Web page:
THE SUMMER months are typically quieter but things have been hotting up in the alternative property finance sector, with firms launching new products, securing funding lines and expanding geographically.
Here we round up some of the latest developments in the space.
A new alternative property lender launched this week, with a focus on the East Midlands.
The business is currently just open to institutional investors but is planned to open to retail investors in 18 to 24 months.
The platform offers an average loan of around £700,000 with a 14-month term.
Landbay last month announced a new £1bn funding line from an unnamed institutional investor to boost its mortgage lending.
“Landlords are vital for the UK’s economy, and this sizeable injection of capital will allow us to support even more of them and their brokers,” Landbay chief executive John Goodall said at the time.
The buy-to-let specialist also refreshed more than thirty of its products for professional landlords, reducing rates by up to 0.6 per cent and cutting fees up to 0.5 per cent.
JustUs said in June that it is planning to launch residential owner-occupied mortgage products within the next three months.
The announcement came after the City watchdog confirmed that peer-to-peer lenders would be regulated under home finance rules.
This means that consumers will receive the same level of protection as they would from conventional residential mortgage providers.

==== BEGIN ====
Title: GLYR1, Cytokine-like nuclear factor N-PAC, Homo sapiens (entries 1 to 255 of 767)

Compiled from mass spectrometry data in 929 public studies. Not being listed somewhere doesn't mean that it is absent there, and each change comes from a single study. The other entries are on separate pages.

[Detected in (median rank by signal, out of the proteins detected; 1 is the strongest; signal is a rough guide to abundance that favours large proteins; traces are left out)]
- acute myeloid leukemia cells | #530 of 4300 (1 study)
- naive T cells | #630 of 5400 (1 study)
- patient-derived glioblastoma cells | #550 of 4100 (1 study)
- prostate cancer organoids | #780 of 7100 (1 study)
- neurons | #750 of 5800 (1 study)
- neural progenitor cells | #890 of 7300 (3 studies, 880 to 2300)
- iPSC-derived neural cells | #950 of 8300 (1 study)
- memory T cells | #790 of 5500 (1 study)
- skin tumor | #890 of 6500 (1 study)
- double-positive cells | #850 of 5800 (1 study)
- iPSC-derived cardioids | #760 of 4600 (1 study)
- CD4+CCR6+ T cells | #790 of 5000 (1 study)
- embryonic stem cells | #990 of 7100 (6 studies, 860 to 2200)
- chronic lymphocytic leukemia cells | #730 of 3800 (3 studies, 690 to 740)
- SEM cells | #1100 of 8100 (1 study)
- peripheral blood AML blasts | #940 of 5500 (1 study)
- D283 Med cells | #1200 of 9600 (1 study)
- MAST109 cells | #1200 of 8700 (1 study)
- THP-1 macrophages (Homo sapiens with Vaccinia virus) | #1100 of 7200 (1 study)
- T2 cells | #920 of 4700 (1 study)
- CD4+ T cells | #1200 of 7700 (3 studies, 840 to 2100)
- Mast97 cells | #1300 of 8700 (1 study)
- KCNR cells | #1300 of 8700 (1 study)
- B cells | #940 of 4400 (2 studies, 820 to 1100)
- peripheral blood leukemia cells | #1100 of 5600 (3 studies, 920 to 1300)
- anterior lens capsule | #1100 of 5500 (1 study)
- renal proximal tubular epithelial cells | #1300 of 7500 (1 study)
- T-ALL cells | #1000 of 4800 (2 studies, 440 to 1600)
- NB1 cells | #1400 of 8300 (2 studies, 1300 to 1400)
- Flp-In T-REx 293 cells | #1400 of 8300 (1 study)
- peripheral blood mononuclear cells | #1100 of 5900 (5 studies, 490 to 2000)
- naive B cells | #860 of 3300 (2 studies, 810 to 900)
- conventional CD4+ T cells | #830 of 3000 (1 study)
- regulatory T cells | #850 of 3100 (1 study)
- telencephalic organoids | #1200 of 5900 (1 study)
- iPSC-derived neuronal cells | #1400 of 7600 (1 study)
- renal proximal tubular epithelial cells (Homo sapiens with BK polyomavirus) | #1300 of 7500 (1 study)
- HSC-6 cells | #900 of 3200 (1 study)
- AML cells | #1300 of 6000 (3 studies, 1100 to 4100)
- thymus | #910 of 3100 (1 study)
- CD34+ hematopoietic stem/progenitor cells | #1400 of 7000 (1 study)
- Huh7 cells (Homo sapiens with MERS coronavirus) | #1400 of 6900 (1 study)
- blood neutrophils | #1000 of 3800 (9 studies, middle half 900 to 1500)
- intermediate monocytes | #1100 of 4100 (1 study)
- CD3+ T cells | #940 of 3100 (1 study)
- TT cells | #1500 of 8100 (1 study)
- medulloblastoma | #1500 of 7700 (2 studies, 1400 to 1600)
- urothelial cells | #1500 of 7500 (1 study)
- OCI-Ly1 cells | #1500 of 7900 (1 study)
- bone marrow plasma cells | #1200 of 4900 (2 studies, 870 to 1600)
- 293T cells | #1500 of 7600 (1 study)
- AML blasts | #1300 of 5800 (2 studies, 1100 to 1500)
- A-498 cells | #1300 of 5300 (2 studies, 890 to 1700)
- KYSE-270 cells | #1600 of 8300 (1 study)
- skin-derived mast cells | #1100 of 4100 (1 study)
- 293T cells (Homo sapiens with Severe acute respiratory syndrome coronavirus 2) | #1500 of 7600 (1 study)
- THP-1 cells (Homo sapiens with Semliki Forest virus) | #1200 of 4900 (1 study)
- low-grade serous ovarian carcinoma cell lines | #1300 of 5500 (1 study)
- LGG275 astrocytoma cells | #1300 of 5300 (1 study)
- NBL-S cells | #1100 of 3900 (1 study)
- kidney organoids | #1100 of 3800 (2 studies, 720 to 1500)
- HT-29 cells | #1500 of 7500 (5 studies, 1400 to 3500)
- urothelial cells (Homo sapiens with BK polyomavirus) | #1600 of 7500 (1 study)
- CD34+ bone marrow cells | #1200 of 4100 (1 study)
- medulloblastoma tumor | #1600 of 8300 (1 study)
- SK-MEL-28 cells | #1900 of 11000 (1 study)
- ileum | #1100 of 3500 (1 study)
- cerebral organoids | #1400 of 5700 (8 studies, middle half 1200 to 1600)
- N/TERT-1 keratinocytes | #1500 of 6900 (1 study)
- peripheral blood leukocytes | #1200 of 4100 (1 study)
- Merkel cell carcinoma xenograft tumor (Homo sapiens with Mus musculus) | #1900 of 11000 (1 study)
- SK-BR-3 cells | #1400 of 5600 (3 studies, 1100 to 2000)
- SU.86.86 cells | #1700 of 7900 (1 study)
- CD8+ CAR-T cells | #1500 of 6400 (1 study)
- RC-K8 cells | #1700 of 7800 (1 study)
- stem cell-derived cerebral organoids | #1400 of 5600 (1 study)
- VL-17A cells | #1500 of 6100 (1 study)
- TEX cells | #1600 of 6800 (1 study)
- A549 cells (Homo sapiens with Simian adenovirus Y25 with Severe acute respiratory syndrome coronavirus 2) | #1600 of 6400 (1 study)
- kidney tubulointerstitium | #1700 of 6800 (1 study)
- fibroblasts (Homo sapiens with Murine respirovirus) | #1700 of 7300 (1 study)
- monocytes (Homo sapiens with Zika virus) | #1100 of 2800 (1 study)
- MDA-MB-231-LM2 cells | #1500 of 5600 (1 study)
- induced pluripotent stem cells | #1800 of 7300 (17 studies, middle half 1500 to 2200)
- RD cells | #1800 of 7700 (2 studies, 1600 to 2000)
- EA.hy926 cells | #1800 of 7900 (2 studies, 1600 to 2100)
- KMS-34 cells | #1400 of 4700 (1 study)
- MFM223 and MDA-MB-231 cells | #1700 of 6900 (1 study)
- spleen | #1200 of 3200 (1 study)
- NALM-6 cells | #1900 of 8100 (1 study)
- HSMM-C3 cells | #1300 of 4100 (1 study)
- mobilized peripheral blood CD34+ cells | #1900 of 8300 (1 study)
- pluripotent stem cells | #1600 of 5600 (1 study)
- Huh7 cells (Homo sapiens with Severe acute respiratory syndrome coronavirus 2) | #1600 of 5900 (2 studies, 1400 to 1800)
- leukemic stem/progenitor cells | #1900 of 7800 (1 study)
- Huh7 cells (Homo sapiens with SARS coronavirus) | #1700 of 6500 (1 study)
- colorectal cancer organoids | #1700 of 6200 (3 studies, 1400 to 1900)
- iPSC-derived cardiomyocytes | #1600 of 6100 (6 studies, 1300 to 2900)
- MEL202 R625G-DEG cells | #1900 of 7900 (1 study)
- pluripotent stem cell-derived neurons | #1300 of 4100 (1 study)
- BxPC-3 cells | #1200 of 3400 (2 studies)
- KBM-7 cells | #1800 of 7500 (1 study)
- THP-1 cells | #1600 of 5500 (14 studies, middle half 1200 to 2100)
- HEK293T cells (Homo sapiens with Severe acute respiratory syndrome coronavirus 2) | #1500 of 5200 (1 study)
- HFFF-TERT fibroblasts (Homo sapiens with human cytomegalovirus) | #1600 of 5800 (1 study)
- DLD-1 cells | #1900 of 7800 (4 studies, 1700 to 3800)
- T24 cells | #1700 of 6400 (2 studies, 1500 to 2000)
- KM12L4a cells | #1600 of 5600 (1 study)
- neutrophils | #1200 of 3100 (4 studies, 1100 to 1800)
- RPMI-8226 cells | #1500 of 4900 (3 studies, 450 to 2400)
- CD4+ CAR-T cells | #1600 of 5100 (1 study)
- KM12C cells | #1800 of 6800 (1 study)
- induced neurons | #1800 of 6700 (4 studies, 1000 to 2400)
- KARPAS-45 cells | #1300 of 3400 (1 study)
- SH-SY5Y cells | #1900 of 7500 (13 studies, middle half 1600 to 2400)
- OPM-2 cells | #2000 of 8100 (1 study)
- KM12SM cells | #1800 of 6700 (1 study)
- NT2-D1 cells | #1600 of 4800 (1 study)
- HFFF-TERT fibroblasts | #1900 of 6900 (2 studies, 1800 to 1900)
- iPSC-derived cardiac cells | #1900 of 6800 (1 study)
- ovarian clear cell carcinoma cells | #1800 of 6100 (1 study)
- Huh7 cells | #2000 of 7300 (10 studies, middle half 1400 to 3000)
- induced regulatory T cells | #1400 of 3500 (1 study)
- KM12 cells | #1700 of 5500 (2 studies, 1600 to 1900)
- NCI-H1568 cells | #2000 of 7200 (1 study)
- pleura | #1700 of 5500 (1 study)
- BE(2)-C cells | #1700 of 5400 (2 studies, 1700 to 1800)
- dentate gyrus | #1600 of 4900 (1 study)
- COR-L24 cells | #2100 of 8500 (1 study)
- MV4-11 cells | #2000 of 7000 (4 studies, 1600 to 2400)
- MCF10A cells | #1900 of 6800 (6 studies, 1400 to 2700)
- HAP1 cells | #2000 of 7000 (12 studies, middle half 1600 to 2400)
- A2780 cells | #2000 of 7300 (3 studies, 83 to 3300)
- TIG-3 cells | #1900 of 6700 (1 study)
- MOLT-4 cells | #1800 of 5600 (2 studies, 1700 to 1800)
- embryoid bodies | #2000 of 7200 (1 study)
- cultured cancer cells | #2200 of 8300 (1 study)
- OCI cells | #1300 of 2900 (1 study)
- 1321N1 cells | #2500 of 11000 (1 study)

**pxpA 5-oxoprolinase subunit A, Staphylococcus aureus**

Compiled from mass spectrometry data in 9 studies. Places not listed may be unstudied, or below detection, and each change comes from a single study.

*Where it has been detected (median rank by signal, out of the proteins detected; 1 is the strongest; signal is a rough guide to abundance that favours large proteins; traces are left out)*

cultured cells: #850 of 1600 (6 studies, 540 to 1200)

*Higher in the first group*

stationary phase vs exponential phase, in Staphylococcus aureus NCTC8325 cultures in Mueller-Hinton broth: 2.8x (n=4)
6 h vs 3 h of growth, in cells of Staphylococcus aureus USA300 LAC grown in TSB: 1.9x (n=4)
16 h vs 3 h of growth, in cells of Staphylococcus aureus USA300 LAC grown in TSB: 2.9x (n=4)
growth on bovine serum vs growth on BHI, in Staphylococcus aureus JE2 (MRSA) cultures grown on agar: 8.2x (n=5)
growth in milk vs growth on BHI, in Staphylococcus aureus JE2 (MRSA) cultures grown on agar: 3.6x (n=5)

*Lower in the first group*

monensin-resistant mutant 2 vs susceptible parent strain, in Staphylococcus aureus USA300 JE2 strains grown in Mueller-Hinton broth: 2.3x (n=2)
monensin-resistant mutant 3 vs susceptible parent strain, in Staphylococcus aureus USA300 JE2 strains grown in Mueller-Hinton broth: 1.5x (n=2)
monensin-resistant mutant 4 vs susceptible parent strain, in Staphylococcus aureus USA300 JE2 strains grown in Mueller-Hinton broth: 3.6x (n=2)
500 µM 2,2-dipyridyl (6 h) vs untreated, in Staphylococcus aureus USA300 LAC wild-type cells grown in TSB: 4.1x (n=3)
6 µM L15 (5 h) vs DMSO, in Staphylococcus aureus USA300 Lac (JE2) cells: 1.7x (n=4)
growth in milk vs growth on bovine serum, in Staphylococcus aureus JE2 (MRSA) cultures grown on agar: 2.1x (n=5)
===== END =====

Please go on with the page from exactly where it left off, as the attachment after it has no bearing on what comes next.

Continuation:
Wellesley in July launched a new investment platform tailored for listed bonds after winding down its legacy P2P offering.
The alternative property finance provider launched the Wellesley Property Bond on the Euronext Dublin.
The ISA-eligible bond has a minimum investment of £1,000 and offers a one-year fixed rate at three per cent or three-year term paying annual interest of four per cent.
Property investment firm Cogress this month launched an Innovative Finance ISA (IFISA), offering returns of up to 7.5 per cent.
The firm is launching three IFISA-eligible bonds, which are invested into property development projects across the UK. The bonds have a minimum investment of £5,000 and offer rates of between five per cent and 7.5 per cent, depending on the investment term.
Dublin-based Property Bridges announced in July its plans to expand the business across every county in Ireland, after receiving a new cash injection from a Northern Irish investment firm.
Lagan Investments has taken a 10 per cent equity stake in the property-backed lending business, and it has also supplied up to €5m (£4.48m) in additional lending capital to support new housing projects.